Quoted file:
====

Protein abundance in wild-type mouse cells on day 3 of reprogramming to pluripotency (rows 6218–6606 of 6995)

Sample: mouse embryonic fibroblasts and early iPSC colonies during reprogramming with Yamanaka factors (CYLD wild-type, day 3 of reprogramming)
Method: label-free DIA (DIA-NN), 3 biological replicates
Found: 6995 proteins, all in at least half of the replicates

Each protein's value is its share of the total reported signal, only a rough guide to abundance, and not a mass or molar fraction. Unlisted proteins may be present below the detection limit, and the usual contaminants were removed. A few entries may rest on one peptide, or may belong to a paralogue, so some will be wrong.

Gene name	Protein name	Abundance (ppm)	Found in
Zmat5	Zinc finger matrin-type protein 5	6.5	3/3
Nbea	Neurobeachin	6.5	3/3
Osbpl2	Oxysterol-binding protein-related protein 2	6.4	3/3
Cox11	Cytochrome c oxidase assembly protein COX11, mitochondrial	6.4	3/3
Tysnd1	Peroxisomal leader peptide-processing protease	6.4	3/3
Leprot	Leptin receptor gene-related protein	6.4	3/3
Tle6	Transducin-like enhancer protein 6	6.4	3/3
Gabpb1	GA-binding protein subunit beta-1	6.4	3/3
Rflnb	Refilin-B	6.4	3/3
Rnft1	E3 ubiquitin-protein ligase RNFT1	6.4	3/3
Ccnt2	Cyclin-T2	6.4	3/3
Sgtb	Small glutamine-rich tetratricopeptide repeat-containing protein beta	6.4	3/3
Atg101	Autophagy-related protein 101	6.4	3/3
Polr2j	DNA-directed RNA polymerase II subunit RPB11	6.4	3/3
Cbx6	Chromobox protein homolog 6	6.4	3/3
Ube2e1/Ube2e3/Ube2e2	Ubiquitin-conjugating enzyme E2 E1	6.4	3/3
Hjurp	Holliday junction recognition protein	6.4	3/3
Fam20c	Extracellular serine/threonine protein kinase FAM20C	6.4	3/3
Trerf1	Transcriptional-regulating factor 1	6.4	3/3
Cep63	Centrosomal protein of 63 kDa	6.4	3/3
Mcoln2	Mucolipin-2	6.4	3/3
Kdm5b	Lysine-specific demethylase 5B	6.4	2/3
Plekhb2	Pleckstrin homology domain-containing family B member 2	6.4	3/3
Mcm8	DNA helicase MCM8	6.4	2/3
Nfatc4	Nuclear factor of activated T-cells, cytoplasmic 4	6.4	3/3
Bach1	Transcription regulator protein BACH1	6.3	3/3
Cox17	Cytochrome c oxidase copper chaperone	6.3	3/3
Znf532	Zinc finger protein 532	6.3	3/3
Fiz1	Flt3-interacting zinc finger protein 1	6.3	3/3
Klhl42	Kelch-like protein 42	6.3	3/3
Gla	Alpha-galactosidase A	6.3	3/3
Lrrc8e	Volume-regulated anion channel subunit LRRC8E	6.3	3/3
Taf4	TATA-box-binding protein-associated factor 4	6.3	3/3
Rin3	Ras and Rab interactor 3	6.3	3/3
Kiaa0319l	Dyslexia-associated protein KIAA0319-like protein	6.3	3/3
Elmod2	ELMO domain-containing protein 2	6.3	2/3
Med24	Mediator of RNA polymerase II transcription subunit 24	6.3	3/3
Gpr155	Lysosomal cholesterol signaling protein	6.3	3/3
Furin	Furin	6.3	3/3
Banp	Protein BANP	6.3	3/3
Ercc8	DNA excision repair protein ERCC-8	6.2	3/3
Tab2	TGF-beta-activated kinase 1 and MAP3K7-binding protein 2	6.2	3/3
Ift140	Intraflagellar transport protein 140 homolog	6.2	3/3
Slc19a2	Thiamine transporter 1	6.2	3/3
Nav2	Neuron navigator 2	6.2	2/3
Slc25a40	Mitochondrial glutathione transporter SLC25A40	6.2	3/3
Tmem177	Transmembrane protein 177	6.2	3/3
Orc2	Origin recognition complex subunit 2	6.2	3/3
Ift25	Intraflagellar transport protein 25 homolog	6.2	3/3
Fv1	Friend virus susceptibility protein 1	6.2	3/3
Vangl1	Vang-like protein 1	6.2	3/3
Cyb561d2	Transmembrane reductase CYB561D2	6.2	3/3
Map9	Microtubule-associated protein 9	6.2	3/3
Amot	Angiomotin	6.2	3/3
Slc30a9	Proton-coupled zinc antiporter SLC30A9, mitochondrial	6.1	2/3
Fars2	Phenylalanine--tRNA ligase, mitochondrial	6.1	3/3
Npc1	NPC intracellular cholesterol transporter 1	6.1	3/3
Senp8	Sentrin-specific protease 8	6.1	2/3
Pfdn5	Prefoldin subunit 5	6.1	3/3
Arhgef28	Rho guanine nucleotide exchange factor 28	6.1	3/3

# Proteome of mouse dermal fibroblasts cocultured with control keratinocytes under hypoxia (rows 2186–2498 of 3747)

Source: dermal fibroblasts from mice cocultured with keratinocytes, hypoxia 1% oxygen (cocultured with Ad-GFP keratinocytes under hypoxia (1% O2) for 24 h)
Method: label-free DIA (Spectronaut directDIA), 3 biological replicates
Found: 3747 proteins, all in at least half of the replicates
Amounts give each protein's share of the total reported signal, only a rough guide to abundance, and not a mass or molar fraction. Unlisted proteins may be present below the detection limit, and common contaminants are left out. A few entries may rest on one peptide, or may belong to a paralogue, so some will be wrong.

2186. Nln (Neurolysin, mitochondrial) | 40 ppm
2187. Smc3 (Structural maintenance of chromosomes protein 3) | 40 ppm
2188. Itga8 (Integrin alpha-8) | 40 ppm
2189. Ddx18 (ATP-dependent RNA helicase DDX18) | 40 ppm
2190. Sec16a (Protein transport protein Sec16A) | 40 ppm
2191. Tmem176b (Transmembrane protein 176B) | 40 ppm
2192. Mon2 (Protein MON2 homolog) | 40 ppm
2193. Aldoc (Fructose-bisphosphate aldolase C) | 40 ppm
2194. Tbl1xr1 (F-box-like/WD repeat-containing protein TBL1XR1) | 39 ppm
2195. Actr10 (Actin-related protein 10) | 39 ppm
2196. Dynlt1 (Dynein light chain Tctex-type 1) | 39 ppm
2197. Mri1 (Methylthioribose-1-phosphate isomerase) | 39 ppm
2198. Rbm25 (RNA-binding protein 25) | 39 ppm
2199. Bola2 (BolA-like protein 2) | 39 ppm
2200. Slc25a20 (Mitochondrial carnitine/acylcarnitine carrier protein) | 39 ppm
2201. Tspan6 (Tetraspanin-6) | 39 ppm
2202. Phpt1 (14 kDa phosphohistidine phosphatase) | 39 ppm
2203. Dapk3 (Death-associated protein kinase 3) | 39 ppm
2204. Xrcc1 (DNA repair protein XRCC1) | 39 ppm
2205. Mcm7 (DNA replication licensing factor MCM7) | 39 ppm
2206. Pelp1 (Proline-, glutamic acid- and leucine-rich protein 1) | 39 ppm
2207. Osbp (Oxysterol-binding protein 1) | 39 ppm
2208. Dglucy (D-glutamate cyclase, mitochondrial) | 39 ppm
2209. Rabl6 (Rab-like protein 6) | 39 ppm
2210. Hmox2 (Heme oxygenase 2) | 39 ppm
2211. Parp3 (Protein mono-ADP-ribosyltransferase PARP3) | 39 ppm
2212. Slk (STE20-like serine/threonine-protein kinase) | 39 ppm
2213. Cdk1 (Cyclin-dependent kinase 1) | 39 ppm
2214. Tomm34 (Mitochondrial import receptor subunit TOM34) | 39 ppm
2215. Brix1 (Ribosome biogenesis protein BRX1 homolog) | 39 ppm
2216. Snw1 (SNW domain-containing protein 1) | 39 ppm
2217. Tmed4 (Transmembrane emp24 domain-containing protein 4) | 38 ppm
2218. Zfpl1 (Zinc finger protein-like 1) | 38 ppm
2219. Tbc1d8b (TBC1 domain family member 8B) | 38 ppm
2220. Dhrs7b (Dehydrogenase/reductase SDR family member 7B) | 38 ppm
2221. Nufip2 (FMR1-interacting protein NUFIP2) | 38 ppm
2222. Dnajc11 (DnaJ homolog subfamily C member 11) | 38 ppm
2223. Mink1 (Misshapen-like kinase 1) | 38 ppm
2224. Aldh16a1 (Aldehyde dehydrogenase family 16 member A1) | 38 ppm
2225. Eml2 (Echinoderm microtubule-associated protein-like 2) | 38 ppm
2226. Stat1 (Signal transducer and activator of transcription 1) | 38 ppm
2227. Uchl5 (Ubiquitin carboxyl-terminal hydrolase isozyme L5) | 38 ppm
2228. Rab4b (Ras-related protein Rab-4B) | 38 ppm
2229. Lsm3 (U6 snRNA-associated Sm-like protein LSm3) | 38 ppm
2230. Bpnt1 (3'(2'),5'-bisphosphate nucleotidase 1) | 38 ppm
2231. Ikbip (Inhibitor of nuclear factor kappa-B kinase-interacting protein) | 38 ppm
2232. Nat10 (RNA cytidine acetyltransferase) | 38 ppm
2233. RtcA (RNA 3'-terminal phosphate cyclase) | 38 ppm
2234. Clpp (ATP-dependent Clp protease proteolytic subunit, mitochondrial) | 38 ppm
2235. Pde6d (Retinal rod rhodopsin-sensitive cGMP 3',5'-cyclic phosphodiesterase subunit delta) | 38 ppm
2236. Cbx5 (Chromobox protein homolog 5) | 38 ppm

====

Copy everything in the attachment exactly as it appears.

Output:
Protein abundance in wild-type mouse cells on day 3 of reprogramming to pluripotency (rows 6218–6606 of 6995)

Sample: mouse embryonic fibroblasts and early iPSC colonies during reprogramming with Yamanaka factors (CYLD wild-type, day 3 of reprogramming)
Method: label-free DIA (DIA-NN), 3 biological replicates
Found: 6995 proteins, all in at least half of the replicates

Each protein's value is its share of the total reported signal, only a rough guide to abundance, and not a mass or molar fraction. Unlisted proteins may be present below the detection limit, and the usual contaminants were removed. A few entries may rest on one peptide, or may belong to a paralogue, so some will be wrong.

Gene name	Protein name	Abundance (ppm)	Found in
Zmat5	Zinc finger matrin-type protein 5	6.5	3/3
Nbea	Neurobeachin	6.5	3/3
Osbpl2	Oxysterol-binding protein-related protein 2	6.4	3/3
Cox11	Cytochrome c oxidase assembly protein COX11, mitochondrial	6.4	3/3
Tysnd1	Peroxisomal leader peptide-processing protease	6.4	3/3
Leprot	Leptin receptor gene-related protein	6.4	3/3
Tle6	Transducin-like enhancer protein 6	6.4	3/3
Gabpb1	GA-binding protein subunit beta-1	6.4	3/3
Rflnb	Refilin-B	6.4	3/3
Rnft1	E3 ubiquitin-protein ligase RNFT1	6.4	3/3
Ccnt2	Cyclin-T2	6.4	3/3
Sgtb	Small glutamine-rich tetratricopeptide repeat-containing protein beta	6.4	3/3
Atg101	Autophagy-related protein 101	6.4	3/3
Polr2j	DNA-directed RNA polymerase II subunit RPB11	6.4	3/3
Cbx6	Chromobox protein homolog 6	6.4	3/3
Ube2e1/Ube2e3/Ube2e2	Ubiquitin-conjugating enzyme E2 E1	6.4	3/3
Hjurp	Holliday junction recognition protein	6.4	3/3
Fam20c	Extracellular serine/threonine protein kinase FAM20C	6.4	3/3
Trerf1	Transcriptional-regulating factor 1	6.4	3/3
Cep63	Centrosomal protein of 63 kDa	6.4	3/3
Mcoln2	Mucolipin-2	6.4	3/3
Kdm5b	Lysine-specific demethylase 5B	6.4	2/3
Plekhb2	Pleckstrin homology domain-containing family B member 2	6.4	3/3
Mcm8	DNA helicase MCM8	6.4	2/3
Nfatc4	Nuclear factor of activated T-cells, cytoplasmic 4	6.4	3/3
Bach1	Transcription regulator protein BACH1	6.3	3/3
Cox17	Cytochrome c oxidase copper chaperone	6.3	3/3
Znf532	Zinc finger protein 532	6.3	3/3
Fiz1	Flt3-interacting zinc finger protein 1	6.3	3/3
Klhl42	Kelch-like protein 42	6.3	3/3
Gla	Alpha-galactosidase A	6.3	3/3
Lrrc8e	Volume-regulated anion channel subunit LRRC8E	6.3	3/3
Taf4	TATA-box-binding protein-associated factor 4	6.3	3/3
Rin3	Ras and Rab interactor 3	6.3	3/3
Kiaa0319l	Dyslexia-associated protein KIAA0319-like protein	6.3	3/3
Elmod2	ELMO domain-containing protein 2	6.3	2/3
Med24	Mediator of RNA polymerase II transcription subunit 24	6.3	3/3
Gpr155	Lysosomal cholesterol signaling protein	6.3	3/3
Furin	Furin	6.3	3/3
Banp	Protein BANP	6.3	3/3
Ercc8	DNA excision repair protein ERCC-8	6.2	3/3
Tab2	TGF-beta-activated kinase 1 and MAP3K7-binding protein 2	6.2	3/3
Ift140	Intraflagellar transport protein 140 homolog	6.2	3/3
Slc19a2	Thiamine transporter 1	6.2	3/3
Nav2	Neuron navigator 2	6.2	2/3
Slc25a40	Mitochondrial glutathione transporter SLC25A40	6.2	3/3
Tmem177	Transmembrane protein 177	6.2	3/3
Orc2	Origin recognition complex subunit 2	6.2	3/3
Ift25	Intraflagellar transport protein 25 homolog	6.2	3/3
Fv1	Friend virus susceptibility protein 1	6.2	3/3
Vangl1	Vang-like protein 1	6.2	3/3
Cyb561d2	Transmembrane reductase CYB561D2	6.2	3/3
Map9	Microtubule-associated protein 9	6.2	3/3
Amot	Angiomotin	6.2	3/3
Slc30a9	Proton-coupled zinc antiporter SLC30A9, mitochondrial	6.1	2/3
Fars2	Phenylalanine--tRNA ligase, mitochondrial	6.1	3/3
Npc1	NPC intracellular cholesterol transporter 1	6.1	3/3
Senp8	Sentrin-specific protease 8	6.1	2/3
Pfdn5	Prefoldin subunit 5	6.1	3/3
Arhgef28	Rho guanine nucleotide exchange factor 28	6.1	3/3

# Proteome of mouse dermal fibroblasts cocultured with control keratinocytes under hypoxia (rows 2186–2498 of 3747)

Source: dermal fibroblasts from mice cocultured with keratinocytes, hypoxia 1% oxygen (cocultured with Ad-GFP keratinocytes under hypoxia (1% O2) for 24 h)
Method: label-free DIA (Spectronaut directDIA), 3 biological replicates
Found: 3747 proteins, all in at least half of the replicates
Amounts give each protein's share of the total reported signal, only a rough guide to abundance, and not a mass or molar fraction. Unlisted proteins may be present below the detection limit, and common contaminants are left out. A few entries may rest on one peptide, or may belong to a paralogue, so some will be wrong.

2186. Nln (Neurolysin, mitochondrial) | 40 ppm
2187. Smc3 (Structural maintenance of chromosomes protein 3) | 40 ppm
2188. Itga8 (Integrin alpha-8) | 40 ppm
2189. Ddx18 (ATP-dependent RNA helicase DDX18) | 40 ppm
2190. Sec16a (Protein transport protein Sec16A) | 40 ppm
2191. Tmem176b (Transmembrane protein 176B) | 40 ppm
2192. Mon2 (Protein MON2 homolog) | 40 ppm
2193. Aldoc (Fructose-bisphosphate aldolase C) | 40 ppm
2194. Tbl1xr1 (F-box-like/WD repeat-containing protein TBL1XR1) | 39 ppm
2195. Actr10 (Actin-related protein 10) | 39 ppm
2196. Dynlt1 (Dynein light chain Tctex-type 1) | 39 ppm
2197. Mri1 (Methylthioribose-1-phosphate isomerase) | 39 ppm
2198. Rbm25 (RNA-binding protein 25) | 39 ppm
2199. Bola2 (BolA-like protein 2) | 39 ppm
2200. Slc25a20 (Mitochondrial carnitine/acylcarnitine carrier protein) | 39 ppm
2201. Tspan6 (Tetraspanin-6) | 39 ppm
2202. Phpt1 (14 kDa phosphohistidine phosphatase) | 39 ppm
2203. Dapk3 (Death-associated protein kinase 3) | 39 ppm
2204. Xrcc1 (DNA repair protein XRCC1) | 39 ppm
2205. Mcm7 (DNA replication licensing factor MCM7) | 39 ppm
2206. Pelp1 (Proline-, glutamic acid- and leucine-rich protein 1) | 39 ppm
2207. Osbp (Oxysterol-binding protein 1) | 39 ppm
2208. Dglucy (D-glutamate cyclase, mitochondrial) | 39 ppm
2209. Rabl6 (Rab-like protein 6) | 39 ppm
2210. Hmox2 (Heme oxygenase 2) | 39 ppm
2211. Parp3 (Protein mono-ADP-ribosyltransferase PARP3) | 39 ppm
2212. Slk (STE20-like serine/threonine-protein kinase) | 39 ppm
2213. Cdk1 (Cyclin-dependent kinase 1) | 39 ppm
2214. Tomm34 (Mitochondrial import receptor subunit TOM34) | 39 ppm
2215. Brix1 (Ribosome biogenesis protein BRX1 homolog) | 39 ppm
2216. Snw1 (SNW domain-containing protein 1) | 39 ppm
2217. Tmed4 (Transmembrane emp24 domain-containing protein 4) | 38 ppm
2218. Zfpl1 (Zinc finger protein-like 1) | 38 ppm
2219. Tbc1d8b (TBC1 domain family member 8B) | 38 ppm
2220. Dhrs7b (Dehydrogenase/reductase SDR family member 7B) | 38 ppm
2221. Nufip2 (FMR1-interacting protein NUFIP2) | 38 ppm
2222. Dnajc11 (DnaJ homolog subfamily C member 11) | 38 ppm
2223. Mink1 (Misshapen-like kinase 1) | 38 ppm
2224. Aldh16a1 (Aldehyde dehydrogenase family 16 member A1) | 38 ppm
2225. Eml2 (Echinoderm microtubule-associated protein-like 2) | 38 ppm
2226. Stat1 (Signal transducer and activator of transcription 1) | 38 ppm
2227. Uchl5 (Ubiquitin carboxyl-terminal hydrolase isozyme L5) | 38 ppm
2228. Rab4b (Ras-related protein Rab-4B) | 38 ppm
2229. Lsm3 (U6 snRNA-associated Sm-like protein LSm3) | 38 ppm
2230. Bpnt1 (3'(2'),5'-bisphosphate nucleotidase 1) | 38 ppm
2231. Ikbip (Inhibitor of nuclear factor kappa-B kinase-interacting protein) | 38 ppm
2232. Nat10 (RNA cytidine acetyltransferase) | 38 ppm
2233. RtcA (RNA 3'-terminal phosphate cyclase) | 38 ppm
2234. Clpp (ATP-dependent Clp protease proteolytic subunit, mitochondrial) | 38 ppm
2235. Pde6d (Retinal rod rhodopsin-sensitive cGMP 3',5'-cyclic phosphodiesterase subunit delta) | 38 ppm
2236. Cbx5 (Chromobox protein homolog 5) | 38 ppm